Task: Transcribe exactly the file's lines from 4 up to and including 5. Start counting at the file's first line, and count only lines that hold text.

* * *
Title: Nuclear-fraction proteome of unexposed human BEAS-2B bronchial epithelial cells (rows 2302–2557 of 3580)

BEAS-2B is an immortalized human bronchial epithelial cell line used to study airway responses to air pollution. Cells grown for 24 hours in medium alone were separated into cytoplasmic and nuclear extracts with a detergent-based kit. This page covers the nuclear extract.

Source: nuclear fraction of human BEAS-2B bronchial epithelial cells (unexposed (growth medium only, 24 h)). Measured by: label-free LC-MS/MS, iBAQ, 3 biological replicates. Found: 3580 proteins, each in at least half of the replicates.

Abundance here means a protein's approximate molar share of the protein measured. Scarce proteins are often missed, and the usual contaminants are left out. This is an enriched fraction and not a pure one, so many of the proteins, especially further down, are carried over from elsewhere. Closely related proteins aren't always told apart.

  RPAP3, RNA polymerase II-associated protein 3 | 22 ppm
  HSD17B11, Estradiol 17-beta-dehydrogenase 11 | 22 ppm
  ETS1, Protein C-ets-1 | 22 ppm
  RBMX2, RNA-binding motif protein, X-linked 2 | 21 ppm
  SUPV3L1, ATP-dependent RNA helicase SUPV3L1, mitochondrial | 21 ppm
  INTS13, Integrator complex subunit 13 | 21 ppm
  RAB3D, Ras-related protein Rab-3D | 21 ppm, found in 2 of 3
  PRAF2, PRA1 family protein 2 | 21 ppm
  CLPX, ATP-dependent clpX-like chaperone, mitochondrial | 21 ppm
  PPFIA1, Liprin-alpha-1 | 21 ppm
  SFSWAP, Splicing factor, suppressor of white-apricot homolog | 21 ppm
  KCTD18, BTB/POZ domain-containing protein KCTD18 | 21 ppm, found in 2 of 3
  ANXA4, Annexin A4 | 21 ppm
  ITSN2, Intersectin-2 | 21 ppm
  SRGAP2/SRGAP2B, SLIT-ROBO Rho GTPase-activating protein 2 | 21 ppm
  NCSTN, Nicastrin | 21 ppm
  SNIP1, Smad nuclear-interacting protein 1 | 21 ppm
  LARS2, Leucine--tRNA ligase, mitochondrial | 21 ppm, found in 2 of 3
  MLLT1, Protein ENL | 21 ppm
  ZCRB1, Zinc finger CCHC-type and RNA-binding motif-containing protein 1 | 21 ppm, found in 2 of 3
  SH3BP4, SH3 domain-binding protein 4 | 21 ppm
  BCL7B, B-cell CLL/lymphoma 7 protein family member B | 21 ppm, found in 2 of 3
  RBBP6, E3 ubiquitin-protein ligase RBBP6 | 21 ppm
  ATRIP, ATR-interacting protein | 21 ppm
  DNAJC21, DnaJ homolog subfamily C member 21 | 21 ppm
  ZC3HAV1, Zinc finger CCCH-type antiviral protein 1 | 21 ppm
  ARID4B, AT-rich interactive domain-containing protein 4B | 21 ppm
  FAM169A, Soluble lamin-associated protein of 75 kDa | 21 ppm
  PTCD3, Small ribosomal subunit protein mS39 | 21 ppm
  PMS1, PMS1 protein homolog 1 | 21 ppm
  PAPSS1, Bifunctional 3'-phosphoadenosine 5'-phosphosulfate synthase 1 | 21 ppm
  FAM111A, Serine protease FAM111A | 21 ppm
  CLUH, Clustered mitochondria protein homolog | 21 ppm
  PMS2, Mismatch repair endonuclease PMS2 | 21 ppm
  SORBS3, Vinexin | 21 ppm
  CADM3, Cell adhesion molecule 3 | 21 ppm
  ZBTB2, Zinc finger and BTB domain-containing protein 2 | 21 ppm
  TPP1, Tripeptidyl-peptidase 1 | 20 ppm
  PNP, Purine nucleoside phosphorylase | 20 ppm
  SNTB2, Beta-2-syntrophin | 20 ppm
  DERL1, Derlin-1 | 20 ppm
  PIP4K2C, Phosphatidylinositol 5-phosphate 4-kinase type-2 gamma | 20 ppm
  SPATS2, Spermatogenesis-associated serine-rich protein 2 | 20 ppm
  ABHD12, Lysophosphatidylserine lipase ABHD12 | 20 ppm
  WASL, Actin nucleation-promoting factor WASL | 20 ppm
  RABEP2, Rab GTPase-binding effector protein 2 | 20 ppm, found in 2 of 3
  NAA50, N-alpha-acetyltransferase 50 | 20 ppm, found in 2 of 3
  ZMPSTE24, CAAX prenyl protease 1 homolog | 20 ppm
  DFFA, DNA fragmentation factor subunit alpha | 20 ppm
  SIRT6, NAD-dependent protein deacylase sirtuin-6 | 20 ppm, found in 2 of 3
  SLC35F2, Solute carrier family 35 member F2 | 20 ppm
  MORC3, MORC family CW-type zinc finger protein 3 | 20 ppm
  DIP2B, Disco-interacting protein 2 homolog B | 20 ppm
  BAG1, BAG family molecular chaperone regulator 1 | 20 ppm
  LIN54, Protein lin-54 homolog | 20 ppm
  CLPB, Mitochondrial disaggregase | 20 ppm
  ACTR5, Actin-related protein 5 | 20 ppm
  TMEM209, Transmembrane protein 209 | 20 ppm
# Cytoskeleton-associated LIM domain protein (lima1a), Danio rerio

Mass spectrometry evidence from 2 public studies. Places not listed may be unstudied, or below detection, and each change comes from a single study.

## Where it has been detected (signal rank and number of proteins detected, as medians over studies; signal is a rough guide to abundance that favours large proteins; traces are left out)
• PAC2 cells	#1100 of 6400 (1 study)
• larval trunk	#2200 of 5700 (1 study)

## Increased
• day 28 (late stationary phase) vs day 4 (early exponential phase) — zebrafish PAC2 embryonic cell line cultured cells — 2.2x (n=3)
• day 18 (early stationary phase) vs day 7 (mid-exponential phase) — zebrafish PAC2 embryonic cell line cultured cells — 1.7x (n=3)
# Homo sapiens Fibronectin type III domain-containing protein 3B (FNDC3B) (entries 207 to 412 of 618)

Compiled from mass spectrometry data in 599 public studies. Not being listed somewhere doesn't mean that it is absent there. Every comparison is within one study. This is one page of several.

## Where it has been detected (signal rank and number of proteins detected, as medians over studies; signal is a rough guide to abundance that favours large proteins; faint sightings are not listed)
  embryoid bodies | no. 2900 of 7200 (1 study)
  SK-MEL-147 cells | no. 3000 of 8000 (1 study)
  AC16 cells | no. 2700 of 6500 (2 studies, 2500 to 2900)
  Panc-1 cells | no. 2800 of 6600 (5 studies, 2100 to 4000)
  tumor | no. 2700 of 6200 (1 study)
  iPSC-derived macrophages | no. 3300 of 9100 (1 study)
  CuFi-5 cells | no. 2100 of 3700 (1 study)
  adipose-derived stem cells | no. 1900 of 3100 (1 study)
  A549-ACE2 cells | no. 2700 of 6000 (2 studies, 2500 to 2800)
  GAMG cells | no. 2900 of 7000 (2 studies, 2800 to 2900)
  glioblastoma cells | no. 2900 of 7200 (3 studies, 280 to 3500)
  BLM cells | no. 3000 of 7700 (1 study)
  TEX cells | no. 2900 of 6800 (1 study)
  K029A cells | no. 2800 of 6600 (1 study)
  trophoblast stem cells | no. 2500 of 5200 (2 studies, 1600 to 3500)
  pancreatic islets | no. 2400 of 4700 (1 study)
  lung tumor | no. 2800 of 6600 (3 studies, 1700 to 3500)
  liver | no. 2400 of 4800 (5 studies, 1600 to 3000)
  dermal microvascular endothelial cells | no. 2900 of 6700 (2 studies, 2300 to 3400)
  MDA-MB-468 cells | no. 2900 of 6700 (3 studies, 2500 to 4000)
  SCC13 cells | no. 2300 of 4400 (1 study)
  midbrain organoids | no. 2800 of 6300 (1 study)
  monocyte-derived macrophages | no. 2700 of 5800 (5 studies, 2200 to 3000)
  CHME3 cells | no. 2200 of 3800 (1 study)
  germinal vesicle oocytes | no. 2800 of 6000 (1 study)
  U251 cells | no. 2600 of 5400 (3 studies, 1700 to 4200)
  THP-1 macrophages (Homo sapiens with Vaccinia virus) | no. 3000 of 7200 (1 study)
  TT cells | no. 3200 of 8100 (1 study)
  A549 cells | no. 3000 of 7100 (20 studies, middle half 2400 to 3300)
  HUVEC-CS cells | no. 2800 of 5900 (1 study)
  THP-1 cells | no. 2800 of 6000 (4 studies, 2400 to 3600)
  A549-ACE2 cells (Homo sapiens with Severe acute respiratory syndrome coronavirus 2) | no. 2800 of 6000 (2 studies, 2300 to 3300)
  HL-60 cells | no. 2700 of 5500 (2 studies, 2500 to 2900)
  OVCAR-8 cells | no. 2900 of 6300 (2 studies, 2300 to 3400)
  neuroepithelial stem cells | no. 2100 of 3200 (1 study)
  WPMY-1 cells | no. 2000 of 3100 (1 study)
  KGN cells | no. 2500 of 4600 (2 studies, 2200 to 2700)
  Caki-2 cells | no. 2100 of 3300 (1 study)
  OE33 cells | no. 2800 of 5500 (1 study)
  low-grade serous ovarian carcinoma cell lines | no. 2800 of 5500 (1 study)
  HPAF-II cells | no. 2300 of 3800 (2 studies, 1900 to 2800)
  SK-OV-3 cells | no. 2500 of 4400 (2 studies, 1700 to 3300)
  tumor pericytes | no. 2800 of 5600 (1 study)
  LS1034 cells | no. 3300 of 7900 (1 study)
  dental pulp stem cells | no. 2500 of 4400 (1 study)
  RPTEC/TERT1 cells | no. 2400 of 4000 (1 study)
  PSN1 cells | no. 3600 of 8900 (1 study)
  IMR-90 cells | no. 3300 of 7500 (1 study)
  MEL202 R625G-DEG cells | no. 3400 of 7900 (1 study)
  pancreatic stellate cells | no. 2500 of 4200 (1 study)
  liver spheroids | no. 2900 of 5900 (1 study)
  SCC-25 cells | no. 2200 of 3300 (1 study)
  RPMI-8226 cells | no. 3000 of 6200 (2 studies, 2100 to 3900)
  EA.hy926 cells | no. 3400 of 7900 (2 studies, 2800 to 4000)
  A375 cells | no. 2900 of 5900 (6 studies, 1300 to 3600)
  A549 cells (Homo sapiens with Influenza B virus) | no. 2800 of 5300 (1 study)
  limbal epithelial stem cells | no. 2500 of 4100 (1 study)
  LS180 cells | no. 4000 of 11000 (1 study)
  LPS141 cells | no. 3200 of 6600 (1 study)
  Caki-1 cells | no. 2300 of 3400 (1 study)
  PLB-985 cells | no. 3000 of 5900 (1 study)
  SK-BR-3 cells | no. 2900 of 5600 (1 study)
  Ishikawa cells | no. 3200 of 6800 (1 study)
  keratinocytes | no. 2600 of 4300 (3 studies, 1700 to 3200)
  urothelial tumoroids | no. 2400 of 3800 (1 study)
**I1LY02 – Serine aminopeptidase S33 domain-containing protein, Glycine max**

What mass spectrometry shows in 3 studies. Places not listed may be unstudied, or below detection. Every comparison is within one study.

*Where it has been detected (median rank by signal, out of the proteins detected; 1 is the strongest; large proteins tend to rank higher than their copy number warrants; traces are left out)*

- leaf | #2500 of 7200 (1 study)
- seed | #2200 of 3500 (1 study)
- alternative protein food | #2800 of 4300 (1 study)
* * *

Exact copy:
Abundance here means a protein's approximate molar share of the protein measured. Scarce proteins are often missed, and the usual contaminants are left out. This is an enriched fraction and not a pure one, so many of the proteins, especially further down, are carried over from elsewhere. Closely related proteins aren't always told apart.

  RPAP3, RNA polymerase II-associated protein 3 | 22 ppm